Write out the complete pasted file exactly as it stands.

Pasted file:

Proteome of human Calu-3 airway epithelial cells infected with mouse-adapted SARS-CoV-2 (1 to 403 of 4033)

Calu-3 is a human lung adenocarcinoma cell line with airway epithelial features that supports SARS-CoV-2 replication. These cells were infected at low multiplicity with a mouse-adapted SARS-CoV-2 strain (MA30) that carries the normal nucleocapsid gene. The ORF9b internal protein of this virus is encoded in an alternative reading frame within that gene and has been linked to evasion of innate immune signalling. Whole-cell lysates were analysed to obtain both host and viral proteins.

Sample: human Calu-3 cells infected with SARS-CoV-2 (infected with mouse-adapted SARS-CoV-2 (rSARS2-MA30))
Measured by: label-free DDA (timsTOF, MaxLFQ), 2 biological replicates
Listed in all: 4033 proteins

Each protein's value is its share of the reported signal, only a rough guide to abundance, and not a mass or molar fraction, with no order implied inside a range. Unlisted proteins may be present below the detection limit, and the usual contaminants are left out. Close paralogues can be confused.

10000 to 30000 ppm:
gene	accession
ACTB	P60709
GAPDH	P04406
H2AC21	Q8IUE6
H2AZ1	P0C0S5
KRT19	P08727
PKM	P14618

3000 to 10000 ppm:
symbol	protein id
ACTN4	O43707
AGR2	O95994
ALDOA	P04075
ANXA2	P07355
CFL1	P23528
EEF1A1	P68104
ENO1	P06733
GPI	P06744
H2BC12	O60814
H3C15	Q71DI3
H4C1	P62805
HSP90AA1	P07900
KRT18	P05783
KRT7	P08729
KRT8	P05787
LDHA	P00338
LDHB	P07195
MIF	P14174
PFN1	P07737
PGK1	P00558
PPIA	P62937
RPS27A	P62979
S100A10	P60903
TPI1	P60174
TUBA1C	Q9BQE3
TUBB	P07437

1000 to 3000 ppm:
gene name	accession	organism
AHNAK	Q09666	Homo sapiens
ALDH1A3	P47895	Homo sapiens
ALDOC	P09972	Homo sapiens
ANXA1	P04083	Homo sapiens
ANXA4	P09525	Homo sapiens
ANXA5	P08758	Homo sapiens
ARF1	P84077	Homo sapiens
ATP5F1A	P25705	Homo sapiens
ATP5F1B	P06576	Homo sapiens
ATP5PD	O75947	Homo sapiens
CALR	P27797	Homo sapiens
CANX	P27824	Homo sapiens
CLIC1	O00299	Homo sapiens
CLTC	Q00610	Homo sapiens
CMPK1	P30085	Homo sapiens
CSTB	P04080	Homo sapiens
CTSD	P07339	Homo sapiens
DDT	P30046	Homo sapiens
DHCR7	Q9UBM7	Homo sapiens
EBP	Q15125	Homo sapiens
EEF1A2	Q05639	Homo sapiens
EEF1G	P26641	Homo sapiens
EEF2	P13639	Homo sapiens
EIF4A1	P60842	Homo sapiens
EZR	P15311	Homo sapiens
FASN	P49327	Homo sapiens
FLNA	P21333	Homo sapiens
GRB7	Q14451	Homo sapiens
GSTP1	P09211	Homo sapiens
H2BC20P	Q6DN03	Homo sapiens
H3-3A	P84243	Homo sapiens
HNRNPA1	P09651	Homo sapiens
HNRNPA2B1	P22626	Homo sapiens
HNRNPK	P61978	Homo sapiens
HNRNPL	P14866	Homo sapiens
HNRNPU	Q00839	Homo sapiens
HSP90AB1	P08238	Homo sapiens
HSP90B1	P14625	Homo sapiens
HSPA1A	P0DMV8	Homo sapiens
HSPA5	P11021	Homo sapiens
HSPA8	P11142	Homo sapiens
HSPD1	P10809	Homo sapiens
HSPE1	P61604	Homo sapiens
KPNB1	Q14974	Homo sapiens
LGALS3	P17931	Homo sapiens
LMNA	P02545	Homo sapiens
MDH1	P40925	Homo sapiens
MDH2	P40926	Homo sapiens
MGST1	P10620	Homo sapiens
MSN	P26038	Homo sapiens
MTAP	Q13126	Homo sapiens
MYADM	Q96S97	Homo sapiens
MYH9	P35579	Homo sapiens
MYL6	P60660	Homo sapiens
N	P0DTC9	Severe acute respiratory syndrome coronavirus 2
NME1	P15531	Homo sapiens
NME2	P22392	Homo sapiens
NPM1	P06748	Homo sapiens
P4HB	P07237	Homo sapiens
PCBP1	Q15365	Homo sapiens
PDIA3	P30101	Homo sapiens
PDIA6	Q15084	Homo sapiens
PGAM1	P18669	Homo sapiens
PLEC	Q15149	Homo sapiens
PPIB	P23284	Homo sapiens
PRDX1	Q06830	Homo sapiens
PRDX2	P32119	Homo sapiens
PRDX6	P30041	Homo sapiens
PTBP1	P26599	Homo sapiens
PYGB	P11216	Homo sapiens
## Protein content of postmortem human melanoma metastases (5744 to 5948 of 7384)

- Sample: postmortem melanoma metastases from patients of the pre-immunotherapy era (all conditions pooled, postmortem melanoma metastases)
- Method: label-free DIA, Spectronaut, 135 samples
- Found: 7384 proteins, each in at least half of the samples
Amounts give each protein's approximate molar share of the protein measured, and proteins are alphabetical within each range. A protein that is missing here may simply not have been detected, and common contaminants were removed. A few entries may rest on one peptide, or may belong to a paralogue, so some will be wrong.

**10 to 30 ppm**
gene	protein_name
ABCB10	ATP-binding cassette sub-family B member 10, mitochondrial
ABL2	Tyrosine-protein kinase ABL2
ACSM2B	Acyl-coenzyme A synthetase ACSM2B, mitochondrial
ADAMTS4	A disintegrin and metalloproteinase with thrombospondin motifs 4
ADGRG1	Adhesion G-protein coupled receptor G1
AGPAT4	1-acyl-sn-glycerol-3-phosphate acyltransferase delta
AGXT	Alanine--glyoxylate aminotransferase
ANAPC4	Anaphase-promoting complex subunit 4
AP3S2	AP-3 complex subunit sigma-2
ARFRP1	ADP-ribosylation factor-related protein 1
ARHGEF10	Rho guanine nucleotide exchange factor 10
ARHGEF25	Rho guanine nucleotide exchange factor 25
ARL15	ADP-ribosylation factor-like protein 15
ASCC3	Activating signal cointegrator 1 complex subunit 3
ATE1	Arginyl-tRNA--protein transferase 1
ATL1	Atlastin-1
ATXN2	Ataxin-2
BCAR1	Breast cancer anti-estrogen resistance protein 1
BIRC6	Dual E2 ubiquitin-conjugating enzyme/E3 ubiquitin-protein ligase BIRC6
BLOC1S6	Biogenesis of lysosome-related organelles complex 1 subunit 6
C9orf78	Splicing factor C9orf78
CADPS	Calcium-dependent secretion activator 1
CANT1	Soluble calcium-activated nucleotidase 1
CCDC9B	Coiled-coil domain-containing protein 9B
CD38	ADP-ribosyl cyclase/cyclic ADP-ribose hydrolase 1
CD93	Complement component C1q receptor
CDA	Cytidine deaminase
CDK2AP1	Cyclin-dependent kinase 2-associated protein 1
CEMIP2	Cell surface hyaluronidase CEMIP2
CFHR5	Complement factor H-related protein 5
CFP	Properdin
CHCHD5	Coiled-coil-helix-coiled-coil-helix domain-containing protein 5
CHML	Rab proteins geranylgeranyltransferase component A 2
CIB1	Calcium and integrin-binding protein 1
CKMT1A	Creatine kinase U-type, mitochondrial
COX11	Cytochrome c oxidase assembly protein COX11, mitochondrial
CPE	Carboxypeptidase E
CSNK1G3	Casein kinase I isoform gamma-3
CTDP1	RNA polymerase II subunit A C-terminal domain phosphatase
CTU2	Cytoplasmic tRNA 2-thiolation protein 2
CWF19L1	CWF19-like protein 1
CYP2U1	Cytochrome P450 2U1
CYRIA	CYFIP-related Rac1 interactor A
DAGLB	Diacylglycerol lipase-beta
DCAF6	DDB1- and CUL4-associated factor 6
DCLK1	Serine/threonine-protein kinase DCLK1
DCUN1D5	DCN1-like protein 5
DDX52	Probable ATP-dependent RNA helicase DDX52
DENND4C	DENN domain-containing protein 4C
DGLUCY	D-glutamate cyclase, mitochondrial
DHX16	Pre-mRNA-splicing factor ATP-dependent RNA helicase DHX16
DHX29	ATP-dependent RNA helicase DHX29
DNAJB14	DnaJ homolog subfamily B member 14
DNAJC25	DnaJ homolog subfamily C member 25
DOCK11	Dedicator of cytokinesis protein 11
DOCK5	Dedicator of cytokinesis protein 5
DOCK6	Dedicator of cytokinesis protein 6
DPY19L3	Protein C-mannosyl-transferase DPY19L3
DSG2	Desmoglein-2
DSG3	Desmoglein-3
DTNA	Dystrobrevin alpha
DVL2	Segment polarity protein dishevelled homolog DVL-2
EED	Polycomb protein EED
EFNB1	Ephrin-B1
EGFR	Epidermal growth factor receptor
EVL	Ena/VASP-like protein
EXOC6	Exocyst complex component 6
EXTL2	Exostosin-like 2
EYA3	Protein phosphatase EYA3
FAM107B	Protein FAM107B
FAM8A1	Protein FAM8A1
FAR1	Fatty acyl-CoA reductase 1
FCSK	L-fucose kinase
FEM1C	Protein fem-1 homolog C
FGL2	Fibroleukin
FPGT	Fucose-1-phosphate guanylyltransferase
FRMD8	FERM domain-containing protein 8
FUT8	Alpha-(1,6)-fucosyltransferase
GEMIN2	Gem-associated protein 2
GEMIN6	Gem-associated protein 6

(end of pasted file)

Proteome of human Calu-3 airway epithelial cells infected with mouse-adapted SARS-CoV-2 (1 to 403 of 4033)

Calu-3 is a human lung adenocarcinoma cell line with airway epithelial features that supports SARS-CoV-2 replication. These cells were infected at low multiplicity with a mouse-adapted SARS-CoV-2 strain (MA30) that carries the normal nucleocapsid gene. The ORF9b internal protein of this virus is encoded in an alternative reading frame within that gene and has been linked to evasion of innate immune signalling. Whole-cell lysates were analysed to obtain both host and viral proteins.

Sample: human Calu-3 cells infected with SARS-CoV-2 (infected with mouse-adapted SARS-CoV-2 (rSARS2-MA30))
Measured by: label-free DDA (timsTOF, MaxLFQ), 2 biological replicates
Listed in all: 4033 proteins

Each protein's value is its share of the reported signal, only a rough guide to abundance, and not a mass or molar fraction, with no order implied inside a range. Unlisted proteins may be present below the detection limit, and the usual contaminants are left out. Close paralogues can be confused.

10000 to 30000 ppm:
gene	accession
ACTB	P60709
GAPDH	P04406
H2AC21	Q8IUE6
H2AZ1	P0C0S5
KRT19	P08727
PKM	P14618

3000 to 10000 ppm:
symbol	protein id
ACTN4	O43707
AGR2	O95994
ALDOA	P04075
ANXA2	P07355
CFL1	P23528
EEF1A1	P68104
ENO1	P06733
GPI	P06744
H2BC12	O60814
H3C15	Q71DI3
H4C1	P62805
HSP90AA1	P07900
KRT18	P05783
KRT7	P08729
KRT8	P05787
LDHA	P00338
LDHB	P07195
MIF	P14174
PFN1	P07737
PGK1	P00558
PPIA	P62937
RPS27A	P62979
S100A10	P60903
TPI1	P60174
TUBA1C	Q9BQE3
TUBB	P07437

1000 to 3000 ppm:
gene name	accession	organism
AHNAK	Q09666	Homo sapiens
ALDH1A3	P47895	Homo sapiens
ALDOC	P09972	Homo sapiens
ANXA1	P04083	Homo sapiens
ANXA4	P09525	Homo sapiens
ANXA5	P08758	Homo sapiens
ARF1	P84077	Homo sapiens
ATP5F1A	P25705	Homo sapiens
ATP5F1B	P06576	Homo sapiens
ATP5PD	O75947	Homo sapiens
CALR	P27797	Homo sapiens
CANX	P27824	Homo sapiens
CLIC1	O00299	Homo sapiens
CLTC	Q00610	Homo sapiens
CMPK1	P30085	Homo sapiens
CSTB	P04080	Homo sapiens
CTSD	P07339	Homo sapiens
DDT	P30046	Homo sapiens
DHCR7	Q9UBM7	Homo sapiens
EBP	Q15125	Homo sapiens
EEF1A2	Q05639	Homo sapiens
EEF1G	P26641	Homo sapiens
EEF2	P13639	Homo sapiens
EIF4A1	P60842	Homo sapiens
EZR	P15311	Homo sapiens
FASN	P49327	Homo sapiens
FLNA	P21333	Homo sapiens
GRB7	Q14451	Homo sapiens
GSTP1	P09211	Homo sapiens
H2BC20P	Q6DN03	Homo sapiens
H3-3A	P84243	Homo sapiens
HNRNPA1	P09651	Homo sapiens
HNRNPA2B1	P22626	Homo sapiens
HNRNPK	P61978	Homo sapiens
HNRNPL	P14866	Homo sapiens
HNRNPU	Q00839	Homo sapiens
HSP90AB1	P08238	Homo sapiens
HSP90B1	P14625	Homo sapiens
HSPA1A	P0DMV8	Homo sapiens
HSPA5	P11021	Homo sapiens
HSPA8	P11142	Homo sapiens
HSPD1	P10809	Homo sapiens
HSPE1	P61604	Homo sapiens
KPNB1	Q14974	Homo sapiens
LGALS3	P17931	Homo sapiens
LMNA	P02545	Homo sapiens
MDH1	P40925	Homo sapiens
MDH2	P40926	Homo sapiens
MGST1	P10620	Homo sapiens
MSN	P26038	Homo sapiens
MTAP	Q13126	Homo sapiens
MYADM	Q96S97	Homo sapiens
MYH9	P35579	Homo sapiens
MYL6	P60660	Homo sapiens
N	P0DTC9	Severe acute respiratory syndrome coronavirus 2
NME1	P15531	Homo sapiens
NME2	P22392	Homo sapiens
NPM1	P06748	Homo sapiens
P4HB	P07237	Homo sapiens
PCBP1	Q15365	Homo sapiens
PDIA3	P30101	Homo sapiens
PDIA6	Q15084	Homo sapiens
PGAM1	P18669	Homo sapiens
PLEC	Q15149	Homo sapiens
PPIB	P23284	Homo sapiens
PRDX1	Q06830	Homo sapiens
PRDX2	P32119	Homo sapiens
PRDX6	P30041	Homo sapiens
PTBP1	P26599	Homo sapiens
PYGB	P11216	Homo sapiens
## Protein content of postmortem human melanoma metastases (5744 to 5948 of 7384)

- Sample: postmortem melanoma metastases from patients of the pre-immunotherapy era (all conditions pooled, postmortem melanoma metastases)
- Method: label-free DIA, Spectronaut, 135 samples
- Found: 7384 proteins, each in at least half of the samples
Amounts give each protein's approximate molar share of the protein measured, and proteins are alphabetical within each range. A protein that is missing here may simply not have been detected, and common contaminants were removed. A few entries may rest on one peptide, or may belong to a paralogue, so some will be wrong.

**10 to 30 ppm**
gene	protein_name
ABCB10	ATP-binding cassette sub-family B member 10, mitochondrial
ABL2	Tyrosine-protein kinase ABL2
ACSM2B	Acyl-coenzyme A synthetase ACSM2B, mitochondrial
ADAMTS4	A disintegrin and metalloproteinase with thrombospondin motifs 4
ADGRG1	Adhesion G-protein coupled receptor G1
AGPAT4	1-acyl-sn-glycerol-3-phosphate acyltransferase delta
AGXT	Alanine--glyoxylate aminotransferase
ANAPC4	Anaphase-promoting complex subunit 4
AP3S2	AP-3 complex subunit sigma-2
ARFRP1	ADP-ribosylation factor-related protein 1
ARHGEF10	Rho guanine nucleotide exchange factor 10
ARHGEF25	Rho guanine nucleotide exchange factor 25
ARL15	ADP-ribosylation factor-like protein 15
ASCC3	Activating signal cointegrator 1 complex subunit 3
ATE1	Arginyl-tRNA--protein transferase 1
ATL1	Atlastin-1
ATXN2	Ataxin-2
BCAR1	Breast cancer anti-estrogen resistance protein 1
BIRC6	Dual E2 ubiquitin-conjugating enzyme/E3 ubiquitin-protein ligase BIRC6
BLOC1S6	Biogenesis of lysosome-related organelles complex 1 subunit 6
C9orf78	Splicing factor C9orf78
CADPS	Calcium-dependent secretion activator 1
CANT1	Soluble calcium-activated nucleotidase 1
CCDC9B	Coiled-coil domain-containing protein 9B
CD38	ADP-ribosyl cyclase/cyclic ADP-ribose hydrolase 1
CD93	Complement component C1q receptor
CDA	Cytidine deaminase
CDK2AP1	Cyclin-dependent kinase 2-associated protein 1
CEMIP2	Cell surface hyaluronidase CEMIP2
CFHR5	Complement factor H-related protein 5
CFP	Properdin
CHCHD5	Coiled-coil-helix-coiled-coil-helix domain-containing protein 5
CHML	Rab proteins geranylgeranyltransferase component A 2
CIB1	Calcium and integrin-binding protein 1
CKMT1A	Creatine kinase U-type, mitochondrial
COX11	Cytochrome c oxidase assembly protein COX11, mitochondrial
CPE	Carboxypeptidase E
CSNK1G3	Casein kinase I isoform gamma-3
CTDP1	RNA polymerase II subunit A C-terminal domain phosphatase
CTU2	Cytoplasmic tRNA 2-thiolation protein 2
CWF19L1	CWF19-like protein 1
CYP2U1	Cytochrome P450 2U1
CYRIA	CYFIP-related Rac1 interactor A
DAGLB	Diacylglycerol lipase-beta
DCAF6	DDB1- and CUL4-associated factor 6
DCLK1	Serine/threonine-protein kinase DCLK1
DCUN1D5	DCN1-like protein 5
DDX52	Probable ATP-dependent RNA helicase DDX52
DENND4C	DENN domain-containing protein 4C
DGLUCY	D-glutamate cyclase, mitochondrial
DHX16	Pre-mRNA-splicing factor ATP-dependent RNA helicase DHX16
DHX29	ATP-dependent RNA helicase DHX29
DNAJB14	DnaJ homolog subfamily B member 14
DNAJC25	DnaJ homolog subfamily C member 25
DOCK11	Dedicator of cytokinesis protein 11
DOCK5	Dedicator of cytokinesis protein 5
DOCK6	Dedicator of cytokinesis protein 6
DPY19L3	Protein C-mannosyl-transferase DPY19L3
DSG2	Desmoglein-2
DSG3	Desmoglein-3
DTNA	Dystrobrevin alpha
DVL2	Segment polarity protein dishevelled homolog DVL-2
EED	Polycomb protein EED
EFNB1	Ephrin-B1
EGFR	Epidermal growth factor receptor
EVL	Ena/VASP-like protein
EXOC6	Exocyst complex component 6
EXTL2	Exostosin-like 2
EYA3	Protein phosphatase EYA3
FAM107B	Protein FAM107B
FAM8A1	Protein FAM8A1
FAR1	Fatty acyl-CoA reductase 1
FCSK	L-fucose kinase
FEM1C	Protein fem-1 homolog C
FGL2	Fibroleukin
FPGT	Fucose-1-phosphate guanylyltransferase
FRMD8	FERM domain-containing protein 8
FUT8	Alpha-(1,6)-fucosyltransferase
GEMIN2	Gem-associated protein 2
GEMIN6	Gem-associated protein 6